For historical reasons, France has two systems of land registration (publicité foncière): the general law system and that in place in the departments of Bas-Rhin, Haut-Rhin and Moselle.
In these three departments, land is registered in the land register (livre foncier) held by the land registry offices (bureaux fonciers) whereas, in the rest of France, the land registration authorities (services de publicité foncière (SPF)) are responsible for registering land in the land registry index (fichier immobilier).
What does the French land register offer?
The land registry index publishes legal instruments and decisions.
These include, by way of illustration, instruments transferring ownership of real estate property (immeuble) such as deeds of sale (acte de vente) or partition (acte de partage), even if they are conditional, instruments transferring or creating a right in rem (droit réel) such as gifts or transfers of usufruct (donation ou cession d’usufruit) over real estate property, court decisions affecting real estate property, decisions by administrative authorities limiting the right to dispose of real estate property (droit de disposer), long-term leases (baux de longue durée), clauses limiting ownership rights such as inalienability clauses (clause d’inaliénabilité) or security taken over real estate property (suretés) such as mortgages (hypothèques) and most preferential claims (privilèges).
The Alsace-Moselle land register publishes documents evidencing rights.
Ownership rights over real estate property resulting from a legal instrument or a factual situation (acquisition of ownership rights by enjoyment (usucapion) or accession (accession)) are recorded in the land register. Building owner’s rights (droit de superficie) and all other in rem rights arising from a lease (bail), usufruct (usufruit), right of user (droit d’usage), right of occupation (droit d’habitation), easement (servitudes), preferential claim (privilège), mortgage (hypothèque), tenants’ and farmers’ rights (droits des locataires et du fermier) in respect of a 12-year lease and rights arising from certain court decisions, etc. are also recorded.
How to search the French land register
In France, with the exception of the departments of Bas-Rhin, Haut-Rhin and Moselle, the land registry index is managed by the land registration authorities. These authorities are independent from each other. France is gradually reducing the number of land registration authorities. Whereas until recently there were 354, there are currently only 120.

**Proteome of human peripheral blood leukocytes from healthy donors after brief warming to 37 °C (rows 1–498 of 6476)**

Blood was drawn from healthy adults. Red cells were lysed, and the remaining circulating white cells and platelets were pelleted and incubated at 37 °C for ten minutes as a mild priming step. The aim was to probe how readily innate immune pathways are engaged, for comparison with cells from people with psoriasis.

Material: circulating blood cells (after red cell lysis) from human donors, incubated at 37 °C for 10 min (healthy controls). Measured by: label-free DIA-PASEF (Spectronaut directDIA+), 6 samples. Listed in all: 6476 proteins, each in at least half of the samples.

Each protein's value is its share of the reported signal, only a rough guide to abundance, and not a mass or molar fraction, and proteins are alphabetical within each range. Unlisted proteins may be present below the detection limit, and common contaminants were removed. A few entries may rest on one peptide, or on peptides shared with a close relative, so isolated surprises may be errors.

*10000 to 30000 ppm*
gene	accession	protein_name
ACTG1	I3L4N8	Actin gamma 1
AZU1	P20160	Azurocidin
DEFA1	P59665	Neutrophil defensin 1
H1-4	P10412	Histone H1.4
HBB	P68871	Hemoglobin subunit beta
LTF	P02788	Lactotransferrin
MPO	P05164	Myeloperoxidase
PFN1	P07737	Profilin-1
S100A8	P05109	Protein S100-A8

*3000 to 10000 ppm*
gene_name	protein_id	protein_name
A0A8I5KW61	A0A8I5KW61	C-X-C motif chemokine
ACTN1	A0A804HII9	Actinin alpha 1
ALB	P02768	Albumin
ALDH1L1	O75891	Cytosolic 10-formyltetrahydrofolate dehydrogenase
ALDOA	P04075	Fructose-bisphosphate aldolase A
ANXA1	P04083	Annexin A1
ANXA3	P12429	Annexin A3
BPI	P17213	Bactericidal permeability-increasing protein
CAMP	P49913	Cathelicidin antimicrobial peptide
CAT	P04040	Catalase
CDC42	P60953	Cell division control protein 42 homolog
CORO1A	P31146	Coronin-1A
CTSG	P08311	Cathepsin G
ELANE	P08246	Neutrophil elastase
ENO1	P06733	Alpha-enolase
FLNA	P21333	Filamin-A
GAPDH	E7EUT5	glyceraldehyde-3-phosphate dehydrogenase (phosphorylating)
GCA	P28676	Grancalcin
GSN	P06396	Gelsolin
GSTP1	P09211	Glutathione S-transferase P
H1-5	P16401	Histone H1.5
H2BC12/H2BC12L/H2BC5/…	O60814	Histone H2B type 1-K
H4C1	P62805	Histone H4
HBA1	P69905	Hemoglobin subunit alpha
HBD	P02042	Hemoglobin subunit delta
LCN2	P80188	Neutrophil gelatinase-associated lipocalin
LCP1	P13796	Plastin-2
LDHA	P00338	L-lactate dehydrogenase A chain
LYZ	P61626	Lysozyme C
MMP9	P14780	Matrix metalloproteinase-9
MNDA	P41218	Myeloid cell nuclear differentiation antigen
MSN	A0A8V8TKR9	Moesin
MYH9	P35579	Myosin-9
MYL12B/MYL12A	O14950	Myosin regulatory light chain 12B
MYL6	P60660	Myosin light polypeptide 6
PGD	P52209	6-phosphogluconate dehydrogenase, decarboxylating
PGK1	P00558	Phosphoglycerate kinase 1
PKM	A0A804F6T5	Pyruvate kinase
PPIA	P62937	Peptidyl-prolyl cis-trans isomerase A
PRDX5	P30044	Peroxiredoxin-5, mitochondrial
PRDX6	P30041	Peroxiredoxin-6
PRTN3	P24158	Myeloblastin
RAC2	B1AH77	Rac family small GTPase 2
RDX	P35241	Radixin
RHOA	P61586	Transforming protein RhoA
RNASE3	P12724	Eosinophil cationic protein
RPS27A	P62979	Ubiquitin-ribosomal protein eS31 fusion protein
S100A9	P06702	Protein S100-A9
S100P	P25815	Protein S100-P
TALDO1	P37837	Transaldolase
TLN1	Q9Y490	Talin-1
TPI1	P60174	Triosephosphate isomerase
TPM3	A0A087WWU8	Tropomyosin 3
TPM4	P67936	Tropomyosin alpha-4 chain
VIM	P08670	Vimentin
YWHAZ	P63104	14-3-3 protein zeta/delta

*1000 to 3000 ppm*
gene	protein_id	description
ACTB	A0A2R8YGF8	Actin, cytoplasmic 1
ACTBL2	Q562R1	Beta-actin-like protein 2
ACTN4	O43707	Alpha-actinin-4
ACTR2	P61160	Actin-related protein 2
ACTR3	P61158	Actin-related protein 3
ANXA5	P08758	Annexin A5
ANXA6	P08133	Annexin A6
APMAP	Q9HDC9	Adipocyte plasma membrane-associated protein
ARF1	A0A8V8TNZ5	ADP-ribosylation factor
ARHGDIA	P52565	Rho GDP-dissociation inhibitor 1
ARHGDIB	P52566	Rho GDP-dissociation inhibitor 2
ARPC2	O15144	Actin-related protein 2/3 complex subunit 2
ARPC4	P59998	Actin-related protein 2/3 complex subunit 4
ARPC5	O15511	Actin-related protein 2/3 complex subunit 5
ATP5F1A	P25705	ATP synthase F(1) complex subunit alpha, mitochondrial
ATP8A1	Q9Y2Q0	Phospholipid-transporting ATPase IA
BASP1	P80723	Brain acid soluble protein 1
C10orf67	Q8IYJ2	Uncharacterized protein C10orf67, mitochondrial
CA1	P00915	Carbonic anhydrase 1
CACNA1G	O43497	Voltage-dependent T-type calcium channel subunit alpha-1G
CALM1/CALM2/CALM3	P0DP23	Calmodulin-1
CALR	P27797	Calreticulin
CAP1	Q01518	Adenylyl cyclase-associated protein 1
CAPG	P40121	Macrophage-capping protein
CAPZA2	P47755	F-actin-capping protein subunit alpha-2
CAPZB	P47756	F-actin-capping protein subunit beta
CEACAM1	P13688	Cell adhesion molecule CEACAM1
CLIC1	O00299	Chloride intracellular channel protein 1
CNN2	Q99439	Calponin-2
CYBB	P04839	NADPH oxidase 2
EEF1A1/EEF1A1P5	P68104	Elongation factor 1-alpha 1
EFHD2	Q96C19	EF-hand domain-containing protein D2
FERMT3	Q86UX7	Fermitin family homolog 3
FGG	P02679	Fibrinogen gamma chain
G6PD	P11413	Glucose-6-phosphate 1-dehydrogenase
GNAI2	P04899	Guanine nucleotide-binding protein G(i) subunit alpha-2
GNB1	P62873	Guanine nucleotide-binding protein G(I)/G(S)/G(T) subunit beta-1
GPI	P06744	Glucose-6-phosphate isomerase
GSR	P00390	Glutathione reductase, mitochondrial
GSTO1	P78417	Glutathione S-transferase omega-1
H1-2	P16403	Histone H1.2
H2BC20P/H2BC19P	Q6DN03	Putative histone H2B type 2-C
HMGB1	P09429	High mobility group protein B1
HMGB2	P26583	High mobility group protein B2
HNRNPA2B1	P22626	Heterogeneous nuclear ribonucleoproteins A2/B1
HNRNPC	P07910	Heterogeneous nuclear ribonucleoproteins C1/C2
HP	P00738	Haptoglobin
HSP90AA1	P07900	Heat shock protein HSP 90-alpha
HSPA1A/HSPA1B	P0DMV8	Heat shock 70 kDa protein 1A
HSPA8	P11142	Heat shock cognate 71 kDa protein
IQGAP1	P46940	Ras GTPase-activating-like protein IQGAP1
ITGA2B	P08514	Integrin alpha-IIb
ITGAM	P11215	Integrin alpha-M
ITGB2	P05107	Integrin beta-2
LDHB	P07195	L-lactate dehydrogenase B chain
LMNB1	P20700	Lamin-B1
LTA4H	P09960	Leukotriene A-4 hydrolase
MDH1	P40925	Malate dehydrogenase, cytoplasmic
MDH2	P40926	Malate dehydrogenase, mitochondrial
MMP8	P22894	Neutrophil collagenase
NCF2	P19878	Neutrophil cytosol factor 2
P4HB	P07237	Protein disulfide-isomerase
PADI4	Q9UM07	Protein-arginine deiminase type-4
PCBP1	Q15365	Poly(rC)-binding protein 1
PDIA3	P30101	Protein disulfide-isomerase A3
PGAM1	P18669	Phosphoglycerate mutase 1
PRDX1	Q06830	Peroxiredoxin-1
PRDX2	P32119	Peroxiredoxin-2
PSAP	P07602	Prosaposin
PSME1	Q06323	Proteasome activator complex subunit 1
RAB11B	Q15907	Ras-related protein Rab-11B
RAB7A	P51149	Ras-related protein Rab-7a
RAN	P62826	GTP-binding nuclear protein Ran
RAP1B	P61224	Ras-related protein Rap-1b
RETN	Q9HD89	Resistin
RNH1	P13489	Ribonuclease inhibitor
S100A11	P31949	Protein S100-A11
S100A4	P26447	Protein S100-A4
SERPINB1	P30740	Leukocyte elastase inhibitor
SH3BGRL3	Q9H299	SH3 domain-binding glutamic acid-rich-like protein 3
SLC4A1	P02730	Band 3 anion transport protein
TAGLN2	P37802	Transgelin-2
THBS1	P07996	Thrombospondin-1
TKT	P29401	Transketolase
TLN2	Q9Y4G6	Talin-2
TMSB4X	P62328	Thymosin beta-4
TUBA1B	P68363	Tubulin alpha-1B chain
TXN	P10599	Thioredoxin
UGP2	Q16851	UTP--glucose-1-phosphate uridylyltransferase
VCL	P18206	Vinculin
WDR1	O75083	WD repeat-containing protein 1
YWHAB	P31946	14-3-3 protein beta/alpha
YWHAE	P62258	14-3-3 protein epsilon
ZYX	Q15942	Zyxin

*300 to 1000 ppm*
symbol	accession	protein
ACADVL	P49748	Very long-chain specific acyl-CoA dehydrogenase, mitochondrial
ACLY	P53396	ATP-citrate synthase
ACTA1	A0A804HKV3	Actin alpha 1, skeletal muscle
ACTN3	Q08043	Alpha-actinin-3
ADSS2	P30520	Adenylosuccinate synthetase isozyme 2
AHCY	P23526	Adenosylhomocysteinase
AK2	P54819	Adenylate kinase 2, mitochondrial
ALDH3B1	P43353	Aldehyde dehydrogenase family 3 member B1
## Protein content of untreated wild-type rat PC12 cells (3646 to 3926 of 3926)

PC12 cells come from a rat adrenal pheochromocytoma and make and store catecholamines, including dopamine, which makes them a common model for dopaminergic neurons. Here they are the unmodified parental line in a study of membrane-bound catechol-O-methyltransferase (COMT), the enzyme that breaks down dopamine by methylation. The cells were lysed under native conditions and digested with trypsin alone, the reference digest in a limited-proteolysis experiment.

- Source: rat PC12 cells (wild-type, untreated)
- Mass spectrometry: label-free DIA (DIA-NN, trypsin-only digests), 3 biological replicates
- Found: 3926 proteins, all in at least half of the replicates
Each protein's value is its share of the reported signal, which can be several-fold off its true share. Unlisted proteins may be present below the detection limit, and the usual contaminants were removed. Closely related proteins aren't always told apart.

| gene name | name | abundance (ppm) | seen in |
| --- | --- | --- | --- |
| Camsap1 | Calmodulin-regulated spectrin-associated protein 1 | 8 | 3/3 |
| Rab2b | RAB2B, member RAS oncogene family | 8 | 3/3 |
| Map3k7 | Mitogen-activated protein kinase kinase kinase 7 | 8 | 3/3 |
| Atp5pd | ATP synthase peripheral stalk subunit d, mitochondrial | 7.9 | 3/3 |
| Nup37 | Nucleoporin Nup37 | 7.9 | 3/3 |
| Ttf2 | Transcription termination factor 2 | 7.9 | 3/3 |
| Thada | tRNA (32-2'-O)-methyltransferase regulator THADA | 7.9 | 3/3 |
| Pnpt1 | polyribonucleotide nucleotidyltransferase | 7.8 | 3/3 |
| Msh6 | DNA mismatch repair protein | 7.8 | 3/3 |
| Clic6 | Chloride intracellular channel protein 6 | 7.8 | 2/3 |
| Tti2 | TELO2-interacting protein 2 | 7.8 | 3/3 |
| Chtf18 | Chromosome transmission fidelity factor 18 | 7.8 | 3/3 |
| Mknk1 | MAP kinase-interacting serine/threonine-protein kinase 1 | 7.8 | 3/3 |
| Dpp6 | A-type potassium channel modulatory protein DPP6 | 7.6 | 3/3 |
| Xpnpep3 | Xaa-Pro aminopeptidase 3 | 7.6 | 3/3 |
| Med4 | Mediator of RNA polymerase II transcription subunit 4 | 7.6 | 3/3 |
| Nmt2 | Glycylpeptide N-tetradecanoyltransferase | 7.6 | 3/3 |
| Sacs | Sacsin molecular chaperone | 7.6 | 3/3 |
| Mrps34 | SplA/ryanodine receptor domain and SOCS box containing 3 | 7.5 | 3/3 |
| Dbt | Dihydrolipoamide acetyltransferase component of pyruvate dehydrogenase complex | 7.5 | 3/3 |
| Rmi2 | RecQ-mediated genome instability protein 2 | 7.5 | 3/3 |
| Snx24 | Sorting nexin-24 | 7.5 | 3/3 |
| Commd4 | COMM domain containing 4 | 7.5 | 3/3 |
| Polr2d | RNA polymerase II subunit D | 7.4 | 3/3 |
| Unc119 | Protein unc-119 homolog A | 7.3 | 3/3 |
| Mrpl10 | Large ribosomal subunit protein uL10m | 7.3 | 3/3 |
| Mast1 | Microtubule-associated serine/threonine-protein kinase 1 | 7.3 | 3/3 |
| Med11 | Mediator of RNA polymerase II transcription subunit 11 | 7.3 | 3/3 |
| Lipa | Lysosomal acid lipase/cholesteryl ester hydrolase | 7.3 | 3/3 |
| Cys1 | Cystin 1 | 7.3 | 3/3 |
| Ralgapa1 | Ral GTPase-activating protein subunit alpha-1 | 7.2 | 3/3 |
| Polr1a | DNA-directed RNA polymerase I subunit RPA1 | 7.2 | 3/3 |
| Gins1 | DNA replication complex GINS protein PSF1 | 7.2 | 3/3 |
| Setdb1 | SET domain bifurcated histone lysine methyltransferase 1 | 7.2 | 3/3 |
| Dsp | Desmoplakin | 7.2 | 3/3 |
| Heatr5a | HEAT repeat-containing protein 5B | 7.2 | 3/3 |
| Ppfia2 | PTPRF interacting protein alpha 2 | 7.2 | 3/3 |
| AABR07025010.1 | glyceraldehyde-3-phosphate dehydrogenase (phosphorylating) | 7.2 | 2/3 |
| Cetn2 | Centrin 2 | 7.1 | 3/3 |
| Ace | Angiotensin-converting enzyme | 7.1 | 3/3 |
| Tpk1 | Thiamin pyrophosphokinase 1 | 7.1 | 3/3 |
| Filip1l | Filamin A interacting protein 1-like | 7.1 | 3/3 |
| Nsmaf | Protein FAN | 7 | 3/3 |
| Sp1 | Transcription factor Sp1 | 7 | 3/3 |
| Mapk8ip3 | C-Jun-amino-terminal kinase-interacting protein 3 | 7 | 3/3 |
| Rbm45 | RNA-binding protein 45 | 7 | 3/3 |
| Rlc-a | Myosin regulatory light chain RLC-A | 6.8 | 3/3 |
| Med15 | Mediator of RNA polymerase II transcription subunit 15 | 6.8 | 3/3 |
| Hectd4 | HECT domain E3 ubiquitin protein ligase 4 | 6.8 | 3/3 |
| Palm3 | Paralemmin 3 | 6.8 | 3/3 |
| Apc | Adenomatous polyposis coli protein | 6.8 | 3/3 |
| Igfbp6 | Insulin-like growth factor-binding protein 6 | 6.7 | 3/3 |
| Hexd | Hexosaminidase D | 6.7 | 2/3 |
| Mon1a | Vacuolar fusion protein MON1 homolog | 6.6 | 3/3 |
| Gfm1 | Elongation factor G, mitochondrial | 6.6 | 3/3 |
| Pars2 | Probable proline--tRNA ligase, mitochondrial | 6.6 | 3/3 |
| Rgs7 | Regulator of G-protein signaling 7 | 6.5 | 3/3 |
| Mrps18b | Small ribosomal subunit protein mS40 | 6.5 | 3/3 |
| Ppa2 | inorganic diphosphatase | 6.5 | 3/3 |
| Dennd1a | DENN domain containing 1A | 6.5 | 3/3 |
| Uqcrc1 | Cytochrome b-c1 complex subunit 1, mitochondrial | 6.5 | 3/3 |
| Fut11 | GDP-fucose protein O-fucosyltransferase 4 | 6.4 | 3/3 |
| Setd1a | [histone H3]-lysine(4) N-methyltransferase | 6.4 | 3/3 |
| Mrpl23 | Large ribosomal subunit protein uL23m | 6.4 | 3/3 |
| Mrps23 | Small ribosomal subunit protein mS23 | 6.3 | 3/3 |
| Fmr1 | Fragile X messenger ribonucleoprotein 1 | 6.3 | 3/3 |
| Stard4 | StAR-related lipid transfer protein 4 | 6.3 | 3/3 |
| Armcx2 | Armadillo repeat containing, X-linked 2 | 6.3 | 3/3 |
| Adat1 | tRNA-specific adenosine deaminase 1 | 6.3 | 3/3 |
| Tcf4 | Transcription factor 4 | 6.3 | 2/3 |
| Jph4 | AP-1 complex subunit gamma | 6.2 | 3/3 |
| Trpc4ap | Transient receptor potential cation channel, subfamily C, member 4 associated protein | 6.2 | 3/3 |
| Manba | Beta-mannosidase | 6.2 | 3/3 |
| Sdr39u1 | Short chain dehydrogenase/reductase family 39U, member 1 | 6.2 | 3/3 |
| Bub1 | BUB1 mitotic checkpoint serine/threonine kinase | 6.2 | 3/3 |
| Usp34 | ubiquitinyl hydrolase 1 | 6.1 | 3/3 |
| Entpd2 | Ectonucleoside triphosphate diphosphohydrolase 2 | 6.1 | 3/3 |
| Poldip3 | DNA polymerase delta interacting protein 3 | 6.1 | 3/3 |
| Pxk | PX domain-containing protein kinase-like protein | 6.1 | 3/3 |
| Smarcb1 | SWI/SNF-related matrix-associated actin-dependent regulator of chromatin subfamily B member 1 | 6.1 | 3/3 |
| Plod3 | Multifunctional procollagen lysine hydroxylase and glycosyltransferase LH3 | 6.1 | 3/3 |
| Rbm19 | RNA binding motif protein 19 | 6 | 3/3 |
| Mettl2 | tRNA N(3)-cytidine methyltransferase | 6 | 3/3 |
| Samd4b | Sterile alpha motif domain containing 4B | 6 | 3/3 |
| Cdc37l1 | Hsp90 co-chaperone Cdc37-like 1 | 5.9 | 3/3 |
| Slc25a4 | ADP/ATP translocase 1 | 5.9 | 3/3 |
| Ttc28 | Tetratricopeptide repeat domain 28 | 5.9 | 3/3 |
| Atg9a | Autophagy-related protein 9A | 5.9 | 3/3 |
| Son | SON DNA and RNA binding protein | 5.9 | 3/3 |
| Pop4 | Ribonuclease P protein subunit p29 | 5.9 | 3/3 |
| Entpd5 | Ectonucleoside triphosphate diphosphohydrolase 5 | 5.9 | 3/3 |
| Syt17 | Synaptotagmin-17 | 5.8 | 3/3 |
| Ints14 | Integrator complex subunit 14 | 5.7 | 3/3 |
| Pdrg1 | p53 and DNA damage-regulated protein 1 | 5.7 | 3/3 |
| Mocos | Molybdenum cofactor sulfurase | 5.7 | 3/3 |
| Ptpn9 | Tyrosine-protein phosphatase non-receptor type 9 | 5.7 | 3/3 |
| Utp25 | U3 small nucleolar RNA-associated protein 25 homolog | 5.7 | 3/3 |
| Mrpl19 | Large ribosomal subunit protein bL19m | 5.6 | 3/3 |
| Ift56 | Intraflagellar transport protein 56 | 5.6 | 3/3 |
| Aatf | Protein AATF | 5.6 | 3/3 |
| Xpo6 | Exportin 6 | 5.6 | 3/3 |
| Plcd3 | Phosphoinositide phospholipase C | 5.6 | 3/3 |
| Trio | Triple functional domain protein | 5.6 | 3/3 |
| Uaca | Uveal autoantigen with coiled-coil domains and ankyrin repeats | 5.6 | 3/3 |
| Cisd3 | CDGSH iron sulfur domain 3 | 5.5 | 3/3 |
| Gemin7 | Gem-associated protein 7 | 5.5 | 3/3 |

Anyone wishing to obtain information on the legal situation of a property must make a request to the land registration authority of the place where the property is situated. You can obtain the names of successive owners and the prices obtained upon sales of the property for information purposes. Each authority provides information and copies of the legal instruments (copies des actes) from the land registry index relating to a property or to a person in possession of a property within its jurisdiction, upon request. This information is not free of charge. The cost varies according to the type and number of requests. The information is not currently centralised. Consequently, in order to obtain information on properties situated in different jurisdictions, you must make a separate request to each relevant land registration authority.
This information is now fully digitised and computerised. Some French notaries (notaires) simultaneously have access to the data held by all the land registry authorities in France via a server managed by the High Council of Notaries (Conseil supérieur du notariat), because a new IT tool is currently being implemented. This direct access to the land registry index is not available to other legal professionals or individuals.
In the departments of Bas-Rhin, Haut-Rhin and Moselle, the land register has been fully computerised since 2008. The land register and the mortgage registry (registre des dépôts) can be freely consulted in person or remotely. Anyone who consults these data may obtain a copy issued by the relevant registry (greffe) or public institution (établissement public). Copies are issued by public institutions for information purposes only. These services are not free of charge.
Consultation rights differ according to the requester's status. Certain professionals, such as notaries, have broader consultation rights (they can carry out searches of all land register data concerning people as well as properties). Consultation on the basis of a person's name is open to other professionals, such as lawyers, or to any person with an enforceable instrument (titre exécutoire) or authorisation from a judge. Consultation on the basis of a property is open to everyone.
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